It looks like we haven’t had to wait very long to find out at least some of what Apple’s been up to with its MacBook lineup, with the company quietly refreshing its less-than-a-year-old 2018 Retina MacBook Air while also updating its older entry-level 13-inch MacBook Pro and bidding farewell to the 12-inch MacBook.
Last month, we heard that Apple had several new MacBooks in the pipeline, although many expected these were being primed for a fall release, and although rumours of a 16-inch MacBook Pro have been swirling for a while now, most analysts expected that almost all of the new models would simply represent a refresh of Apple’s existing lineup.
After updating almost its entire MacBook Pro lineup in May, moving them to the latest 8th-gen and 9th-gen Core processors, there wasn’t too much more for Apple to do with its flagship lineup, but that left three other MacBook models: last year’s Retina MacBook Air, the 2017-era non-Touch Bar MacBook Pro, and Apple’s classic 12-inch MacBook, all of which have now been addressed by Apple in one way or another.
2019 Retina MacBook Air
Last fall, Apple released a long-awaited update to its MacBook Air lineup, bringing it into the same generation as its recent MacBook Pros by adding a Retina Display and Touch ID, along with Apple’s new T2 security chip and several other notable improvements, such as louder speakers, a Force Touch trackpad with a larger surface area, and a pair of Thunderbolt 3 USB-C ports. By all estimations, this was a MacBook Air for the modern era, and it was lauded by most reviewers as being the best MacBook in its class.
While there was arguably little reason for Apple to refresh the MacBook Air less than a year later, the company has clearly decided to avoid letting any of its MacBooks languish like they have in the past, and decided that with back to school season upon us, it’s the right time to not only push out a new version but also drop the price while it’s at it.
Apple’s new 2019 Retina MacBook Air gains the True Tone screen feature on its Retina Display, but retains most of the same specs as before — an 8th-gen 1.6GHz dual-core Core i5 is still the only CPU configuration available. The base model, with a 128 GB SSD and 8 GB of memory now comes in at $1,099, which is $100 less than the 2018 version, and users can now configure it with up to 16GB of memory and a 1 TB SSD for a $1,899 price tag.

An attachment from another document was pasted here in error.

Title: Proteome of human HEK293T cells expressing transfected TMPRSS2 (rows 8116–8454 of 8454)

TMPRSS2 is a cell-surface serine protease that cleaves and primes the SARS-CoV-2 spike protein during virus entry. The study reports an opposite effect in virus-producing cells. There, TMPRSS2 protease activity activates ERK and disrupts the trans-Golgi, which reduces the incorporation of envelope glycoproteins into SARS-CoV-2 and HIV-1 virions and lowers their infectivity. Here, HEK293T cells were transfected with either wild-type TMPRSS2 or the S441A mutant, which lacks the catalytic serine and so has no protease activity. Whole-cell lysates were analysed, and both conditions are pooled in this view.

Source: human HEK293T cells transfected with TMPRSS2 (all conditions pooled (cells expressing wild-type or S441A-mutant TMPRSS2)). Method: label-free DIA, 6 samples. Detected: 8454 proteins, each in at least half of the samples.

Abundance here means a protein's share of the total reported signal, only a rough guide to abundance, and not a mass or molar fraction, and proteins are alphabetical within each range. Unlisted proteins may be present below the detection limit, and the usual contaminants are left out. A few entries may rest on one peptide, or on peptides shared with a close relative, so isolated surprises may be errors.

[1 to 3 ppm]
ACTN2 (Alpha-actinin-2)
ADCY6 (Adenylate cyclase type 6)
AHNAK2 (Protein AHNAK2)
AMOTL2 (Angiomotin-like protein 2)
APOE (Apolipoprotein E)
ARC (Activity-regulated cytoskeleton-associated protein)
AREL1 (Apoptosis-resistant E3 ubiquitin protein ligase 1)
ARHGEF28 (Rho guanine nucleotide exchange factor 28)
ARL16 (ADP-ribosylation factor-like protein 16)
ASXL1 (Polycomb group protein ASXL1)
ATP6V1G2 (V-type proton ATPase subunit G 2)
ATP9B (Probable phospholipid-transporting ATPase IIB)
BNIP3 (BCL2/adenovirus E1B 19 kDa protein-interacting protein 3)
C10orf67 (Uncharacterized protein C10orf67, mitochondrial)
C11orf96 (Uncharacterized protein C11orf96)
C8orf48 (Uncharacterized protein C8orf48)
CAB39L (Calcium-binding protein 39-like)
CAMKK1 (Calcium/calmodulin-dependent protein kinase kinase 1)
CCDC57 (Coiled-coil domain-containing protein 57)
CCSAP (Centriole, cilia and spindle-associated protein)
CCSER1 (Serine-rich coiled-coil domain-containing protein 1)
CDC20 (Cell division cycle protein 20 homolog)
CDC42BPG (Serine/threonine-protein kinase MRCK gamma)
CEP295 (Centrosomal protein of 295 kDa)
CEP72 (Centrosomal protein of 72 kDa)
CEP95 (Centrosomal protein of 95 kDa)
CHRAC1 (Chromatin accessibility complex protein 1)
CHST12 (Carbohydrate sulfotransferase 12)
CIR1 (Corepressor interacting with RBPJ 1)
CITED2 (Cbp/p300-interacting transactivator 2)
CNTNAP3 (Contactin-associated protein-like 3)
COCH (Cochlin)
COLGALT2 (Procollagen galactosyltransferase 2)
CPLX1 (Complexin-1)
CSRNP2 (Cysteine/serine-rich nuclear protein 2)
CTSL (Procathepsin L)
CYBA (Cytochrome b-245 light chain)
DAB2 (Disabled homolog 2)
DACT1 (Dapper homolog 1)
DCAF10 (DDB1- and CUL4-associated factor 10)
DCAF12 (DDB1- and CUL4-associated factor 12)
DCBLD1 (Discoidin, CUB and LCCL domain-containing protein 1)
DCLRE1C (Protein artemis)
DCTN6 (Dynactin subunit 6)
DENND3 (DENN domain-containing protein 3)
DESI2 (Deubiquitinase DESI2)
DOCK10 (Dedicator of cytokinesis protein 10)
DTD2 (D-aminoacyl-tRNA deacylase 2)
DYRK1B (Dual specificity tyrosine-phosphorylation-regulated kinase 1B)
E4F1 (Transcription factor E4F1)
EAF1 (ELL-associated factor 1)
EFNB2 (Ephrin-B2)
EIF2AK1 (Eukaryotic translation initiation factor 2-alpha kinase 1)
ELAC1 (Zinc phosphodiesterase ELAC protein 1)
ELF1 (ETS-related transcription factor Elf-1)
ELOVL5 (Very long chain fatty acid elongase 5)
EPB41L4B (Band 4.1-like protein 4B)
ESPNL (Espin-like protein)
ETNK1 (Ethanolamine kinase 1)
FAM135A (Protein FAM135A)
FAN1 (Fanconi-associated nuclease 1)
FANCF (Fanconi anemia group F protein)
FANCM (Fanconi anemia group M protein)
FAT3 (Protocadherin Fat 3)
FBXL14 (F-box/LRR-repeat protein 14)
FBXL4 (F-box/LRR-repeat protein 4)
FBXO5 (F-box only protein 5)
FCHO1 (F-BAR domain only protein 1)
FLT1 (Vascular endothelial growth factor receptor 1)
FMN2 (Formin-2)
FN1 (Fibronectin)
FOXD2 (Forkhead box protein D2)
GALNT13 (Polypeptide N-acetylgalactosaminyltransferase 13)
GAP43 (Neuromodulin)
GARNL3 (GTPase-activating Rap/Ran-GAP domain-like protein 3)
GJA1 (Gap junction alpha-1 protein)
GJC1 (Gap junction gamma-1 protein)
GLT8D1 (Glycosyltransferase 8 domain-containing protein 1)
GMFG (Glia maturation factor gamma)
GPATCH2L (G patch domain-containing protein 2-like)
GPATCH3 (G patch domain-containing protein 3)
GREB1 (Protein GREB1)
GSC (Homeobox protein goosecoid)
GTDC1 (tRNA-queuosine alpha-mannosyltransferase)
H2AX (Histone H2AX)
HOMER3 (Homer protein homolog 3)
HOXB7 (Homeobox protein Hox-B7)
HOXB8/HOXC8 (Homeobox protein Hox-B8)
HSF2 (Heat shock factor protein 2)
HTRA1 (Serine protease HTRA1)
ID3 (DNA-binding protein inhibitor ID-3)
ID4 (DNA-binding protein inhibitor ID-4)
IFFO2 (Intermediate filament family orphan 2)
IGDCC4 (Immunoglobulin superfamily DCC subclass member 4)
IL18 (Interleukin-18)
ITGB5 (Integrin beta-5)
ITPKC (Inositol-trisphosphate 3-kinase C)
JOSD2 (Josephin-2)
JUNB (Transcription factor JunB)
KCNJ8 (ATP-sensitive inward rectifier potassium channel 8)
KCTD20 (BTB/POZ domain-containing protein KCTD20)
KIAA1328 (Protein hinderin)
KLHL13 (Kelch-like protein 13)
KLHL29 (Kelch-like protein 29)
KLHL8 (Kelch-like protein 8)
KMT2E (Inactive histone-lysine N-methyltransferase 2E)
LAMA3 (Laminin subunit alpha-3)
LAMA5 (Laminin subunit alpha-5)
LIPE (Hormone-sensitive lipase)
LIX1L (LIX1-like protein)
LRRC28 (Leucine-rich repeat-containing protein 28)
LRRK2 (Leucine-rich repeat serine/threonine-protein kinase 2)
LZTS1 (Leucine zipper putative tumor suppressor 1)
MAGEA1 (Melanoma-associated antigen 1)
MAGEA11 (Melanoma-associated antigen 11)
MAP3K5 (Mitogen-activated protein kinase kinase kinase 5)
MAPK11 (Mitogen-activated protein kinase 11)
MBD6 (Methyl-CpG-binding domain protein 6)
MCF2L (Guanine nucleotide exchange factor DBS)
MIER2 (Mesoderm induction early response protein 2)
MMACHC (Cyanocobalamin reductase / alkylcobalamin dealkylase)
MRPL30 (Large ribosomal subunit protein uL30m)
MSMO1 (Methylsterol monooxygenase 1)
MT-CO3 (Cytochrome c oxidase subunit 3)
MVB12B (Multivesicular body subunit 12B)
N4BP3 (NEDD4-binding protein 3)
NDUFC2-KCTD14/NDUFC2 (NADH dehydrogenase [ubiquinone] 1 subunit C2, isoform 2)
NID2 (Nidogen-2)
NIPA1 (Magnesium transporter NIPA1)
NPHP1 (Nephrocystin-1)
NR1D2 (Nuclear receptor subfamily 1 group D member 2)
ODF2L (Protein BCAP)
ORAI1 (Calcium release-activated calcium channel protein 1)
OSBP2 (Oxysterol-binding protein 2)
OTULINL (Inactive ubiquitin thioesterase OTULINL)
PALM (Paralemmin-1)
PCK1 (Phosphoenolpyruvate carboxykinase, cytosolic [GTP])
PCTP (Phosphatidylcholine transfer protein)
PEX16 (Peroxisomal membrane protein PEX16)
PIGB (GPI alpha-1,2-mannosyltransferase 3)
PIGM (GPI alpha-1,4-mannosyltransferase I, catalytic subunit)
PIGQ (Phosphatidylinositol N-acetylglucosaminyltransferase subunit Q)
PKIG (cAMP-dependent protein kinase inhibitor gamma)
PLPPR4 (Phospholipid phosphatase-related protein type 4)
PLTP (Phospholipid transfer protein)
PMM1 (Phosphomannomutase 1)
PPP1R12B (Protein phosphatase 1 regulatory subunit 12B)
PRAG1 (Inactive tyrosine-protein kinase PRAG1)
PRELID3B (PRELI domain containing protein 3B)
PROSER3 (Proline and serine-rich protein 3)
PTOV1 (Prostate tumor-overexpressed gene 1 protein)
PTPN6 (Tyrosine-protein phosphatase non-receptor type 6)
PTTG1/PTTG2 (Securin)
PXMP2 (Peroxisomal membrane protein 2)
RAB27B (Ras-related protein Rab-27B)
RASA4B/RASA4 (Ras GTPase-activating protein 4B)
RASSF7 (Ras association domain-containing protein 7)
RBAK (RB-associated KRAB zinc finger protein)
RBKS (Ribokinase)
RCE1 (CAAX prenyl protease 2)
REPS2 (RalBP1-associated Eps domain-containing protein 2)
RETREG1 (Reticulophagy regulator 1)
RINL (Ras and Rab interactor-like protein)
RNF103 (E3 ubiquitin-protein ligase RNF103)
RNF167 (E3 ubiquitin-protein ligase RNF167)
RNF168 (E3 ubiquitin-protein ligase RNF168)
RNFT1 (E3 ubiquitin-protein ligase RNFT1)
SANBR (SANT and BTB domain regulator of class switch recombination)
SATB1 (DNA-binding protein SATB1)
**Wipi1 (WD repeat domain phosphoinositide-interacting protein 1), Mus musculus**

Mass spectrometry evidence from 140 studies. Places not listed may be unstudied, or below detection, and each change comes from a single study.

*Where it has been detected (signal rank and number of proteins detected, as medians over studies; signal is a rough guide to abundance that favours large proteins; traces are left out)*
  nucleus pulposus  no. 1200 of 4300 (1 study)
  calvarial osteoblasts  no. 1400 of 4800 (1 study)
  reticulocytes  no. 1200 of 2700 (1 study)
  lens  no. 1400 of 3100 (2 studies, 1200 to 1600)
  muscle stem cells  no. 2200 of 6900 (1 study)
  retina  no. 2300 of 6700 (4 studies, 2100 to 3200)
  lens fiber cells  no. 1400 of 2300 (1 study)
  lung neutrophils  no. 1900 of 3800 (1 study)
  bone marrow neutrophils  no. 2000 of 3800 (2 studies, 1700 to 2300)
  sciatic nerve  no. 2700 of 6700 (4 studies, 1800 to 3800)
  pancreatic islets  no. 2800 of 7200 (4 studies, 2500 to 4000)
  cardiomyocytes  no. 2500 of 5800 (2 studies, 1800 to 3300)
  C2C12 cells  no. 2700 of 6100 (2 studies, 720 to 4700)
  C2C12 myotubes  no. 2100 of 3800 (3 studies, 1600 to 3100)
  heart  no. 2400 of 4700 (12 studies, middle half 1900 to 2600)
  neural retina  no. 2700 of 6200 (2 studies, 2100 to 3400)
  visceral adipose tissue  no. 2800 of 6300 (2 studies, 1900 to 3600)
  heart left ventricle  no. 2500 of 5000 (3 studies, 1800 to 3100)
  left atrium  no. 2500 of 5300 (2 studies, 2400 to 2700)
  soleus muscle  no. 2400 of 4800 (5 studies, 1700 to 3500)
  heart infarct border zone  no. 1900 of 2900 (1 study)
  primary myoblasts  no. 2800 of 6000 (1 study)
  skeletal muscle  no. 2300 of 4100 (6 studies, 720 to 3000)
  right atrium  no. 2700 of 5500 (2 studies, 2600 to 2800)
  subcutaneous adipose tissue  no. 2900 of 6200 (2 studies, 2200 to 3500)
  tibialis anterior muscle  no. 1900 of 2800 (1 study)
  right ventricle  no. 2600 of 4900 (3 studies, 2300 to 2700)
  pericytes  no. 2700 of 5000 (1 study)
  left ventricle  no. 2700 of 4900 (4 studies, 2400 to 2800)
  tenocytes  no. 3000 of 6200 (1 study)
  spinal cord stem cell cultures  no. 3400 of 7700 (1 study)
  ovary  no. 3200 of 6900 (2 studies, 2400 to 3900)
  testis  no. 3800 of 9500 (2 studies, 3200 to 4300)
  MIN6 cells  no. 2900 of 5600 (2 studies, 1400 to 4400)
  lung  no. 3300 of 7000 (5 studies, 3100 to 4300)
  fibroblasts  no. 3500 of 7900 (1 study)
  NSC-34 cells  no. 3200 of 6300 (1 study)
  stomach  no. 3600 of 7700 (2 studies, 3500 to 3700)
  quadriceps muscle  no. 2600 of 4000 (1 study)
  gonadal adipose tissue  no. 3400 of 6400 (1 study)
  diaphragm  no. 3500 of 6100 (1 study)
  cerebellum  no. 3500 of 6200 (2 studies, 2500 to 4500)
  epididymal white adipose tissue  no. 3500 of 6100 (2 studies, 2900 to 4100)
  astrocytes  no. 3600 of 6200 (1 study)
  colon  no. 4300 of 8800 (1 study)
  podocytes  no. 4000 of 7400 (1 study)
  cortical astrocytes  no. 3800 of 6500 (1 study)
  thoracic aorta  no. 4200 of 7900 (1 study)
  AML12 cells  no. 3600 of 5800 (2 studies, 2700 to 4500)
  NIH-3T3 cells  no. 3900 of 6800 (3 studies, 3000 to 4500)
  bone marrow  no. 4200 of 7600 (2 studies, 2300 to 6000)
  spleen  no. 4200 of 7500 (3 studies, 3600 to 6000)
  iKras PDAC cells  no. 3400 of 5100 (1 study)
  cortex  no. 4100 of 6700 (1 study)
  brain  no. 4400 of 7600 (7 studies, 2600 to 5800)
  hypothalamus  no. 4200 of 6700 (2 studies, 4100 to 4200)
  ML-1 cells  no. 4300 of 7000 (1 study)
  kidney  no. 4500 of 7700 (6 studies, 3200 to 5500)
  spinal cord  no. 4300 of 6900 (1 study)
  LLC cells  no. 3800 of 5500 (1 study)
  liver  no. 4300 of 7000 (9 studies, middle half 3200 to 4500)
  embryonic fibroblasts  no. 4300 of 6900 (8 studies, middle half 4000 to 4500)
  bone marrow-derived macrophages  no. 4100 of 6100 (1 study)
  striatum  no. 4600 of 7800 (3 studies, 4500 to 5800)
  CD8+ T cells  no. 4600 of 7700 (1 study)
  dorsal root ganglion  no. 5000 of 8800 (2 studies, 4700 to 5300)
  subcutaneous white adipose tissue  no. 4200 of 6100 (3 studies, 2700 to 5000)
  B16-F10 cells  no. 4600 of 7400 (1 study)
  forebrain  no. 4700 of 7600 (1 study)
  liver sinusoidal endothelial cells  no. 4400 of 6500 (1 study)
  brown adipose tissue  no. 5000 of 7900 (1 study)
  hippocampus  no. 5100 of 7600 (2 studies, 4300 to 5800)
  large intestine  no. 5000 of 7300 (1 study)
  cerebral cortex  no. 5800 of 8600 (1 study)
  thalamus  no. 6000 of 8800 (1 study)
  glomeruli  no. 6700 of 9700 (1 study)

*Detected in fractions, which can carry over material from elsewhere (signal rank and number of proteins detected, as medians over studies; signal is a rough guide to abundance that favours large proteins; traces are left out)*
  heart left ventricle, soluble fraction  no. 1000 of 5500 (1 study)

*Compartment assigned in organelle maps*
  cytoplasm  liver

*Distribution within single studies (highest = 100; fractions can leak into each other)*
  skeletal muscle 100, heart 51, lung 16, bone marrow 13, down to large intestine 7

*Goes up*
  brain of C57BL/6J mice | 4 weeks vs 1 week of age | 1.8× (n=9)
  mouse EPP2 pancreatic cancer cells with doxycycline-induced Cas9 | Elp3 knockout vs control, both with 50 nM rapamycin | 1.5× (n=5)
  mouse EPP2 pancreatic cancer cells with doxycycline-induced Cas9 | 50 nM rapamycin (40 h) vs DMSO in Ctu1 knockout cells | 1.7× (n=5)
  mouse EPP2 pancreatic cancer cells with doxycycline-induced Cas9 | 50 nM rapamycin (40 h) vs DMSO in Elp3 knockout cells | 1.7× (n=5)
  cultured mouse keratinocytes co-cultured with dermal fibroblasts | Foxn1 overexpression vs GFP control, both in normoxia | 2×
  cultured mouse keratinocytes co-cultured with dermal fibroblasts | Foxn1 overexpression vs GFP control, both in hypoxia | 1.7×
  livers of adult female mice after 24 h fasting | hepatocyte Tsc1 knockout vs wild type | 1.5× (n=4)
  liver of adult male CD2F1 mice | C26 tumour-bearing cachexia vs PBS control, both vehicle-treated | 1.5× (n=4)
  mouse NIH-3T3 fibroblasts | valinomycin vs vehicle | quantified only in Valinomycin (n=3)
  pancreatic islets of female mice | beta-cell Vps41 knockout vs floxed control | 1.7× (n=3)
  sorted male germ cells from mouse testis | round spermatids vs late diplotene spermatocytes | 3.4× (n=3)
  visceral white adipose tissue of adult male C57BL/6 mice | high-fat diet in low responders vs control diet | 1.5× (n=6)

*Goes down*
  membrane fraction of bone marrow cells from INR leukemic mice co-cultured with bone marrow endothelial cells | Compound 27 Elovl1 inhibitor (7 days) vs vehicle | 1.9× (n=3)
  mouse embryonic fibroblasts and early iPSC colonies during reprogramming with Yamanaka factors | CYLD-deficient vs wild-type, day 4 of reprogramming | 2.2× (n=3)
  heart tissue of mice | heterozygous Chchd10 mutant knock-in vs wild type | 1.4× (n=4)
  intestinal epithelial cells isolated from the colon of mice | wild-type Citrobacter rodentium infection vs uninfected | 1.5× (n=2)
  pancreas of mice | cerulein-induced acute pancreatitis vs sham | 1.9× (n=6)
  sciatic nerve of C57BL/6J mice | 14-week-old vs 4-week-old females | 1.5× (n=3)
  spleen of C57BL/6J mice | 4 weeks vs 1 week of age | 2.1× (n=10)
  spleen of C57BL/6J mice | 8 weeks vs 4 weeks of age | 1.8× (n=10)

Entry-Level MacBook Pro Gets the Touch Bar
There’s been one outlier in Apple’s MacBook Pro lineup for the past few years, and that’s its entry-level $1,299 model, which omits the Touch Bar found on the higher-end versions. Apple skipped over this one entirely last year when updating the rest of its MacBook Pros, and then repeated that last month, leaving many to wonder if it was just going to eventually be discontinued.
Now, however, it appears that Apple is bringing its weird step-brother into the main MacBook Pro family, taking the entry-level MacBook Pro and adding the Touch Bar, Touch ID, and T2 chip to put it in the same class as the rest the lineup.
The processor specs are still very much entry-level, with a 1.4 GHz Core i5 in the baseline configuration, which can only be upgraded to a 1.7GHz Core i7, although both are now 8th-gen Intel CPUs. The base $1,299 model also still only comes in at 128 GB of SSD storage and 8 GB of memory, which remains a big contrast from the 2.4GHz quad-core Core i5 “standard” 13-inch MacBook Pro that was updated in the spring.
The 12-inch MacBook
Lastly, Apple has finally pulled the plug on its 12-inch MacBook — something that we sort of suspected was coming. After the company refreshed the MacBook Air last fall, the 12-inch MacBook became the real oddball in Apple’s lineup, especially since it was priced at $100 more than the brand new, Retina-equipped MacBook Air.
Despite the smaller form factor, there just didn’t seem to be a very compelling reason for users to pay more for less performance; about the only other advantages that the 12-inch MacBook had over last year’s refreshed MacBook Air were the ability to go higher on memory and SSD size, and now that these have been eliminated with the 2019 MacBook Air — users can get up to 16 GB memory and a 1 TB SSD if they so desire, and for $100 less than before — there’s really no reason for the 12-inch MacBook to exist anymore in its current form, and obviously Apple felt no need to release an updated version of it.
This change actually means there’s no longer just a “MacBook” in Apple’s portable computer lineup, which now includes only the MacBook Air and the MacBook Pro. Notably, however, this isn’t the first time that Apple has done this — the “MacBook” name actually came out of a five-year retirement when Apple debuted the 12-inch version in 2015, having been discontinued after Apple stopped selling its plastic MacBooks in 2010.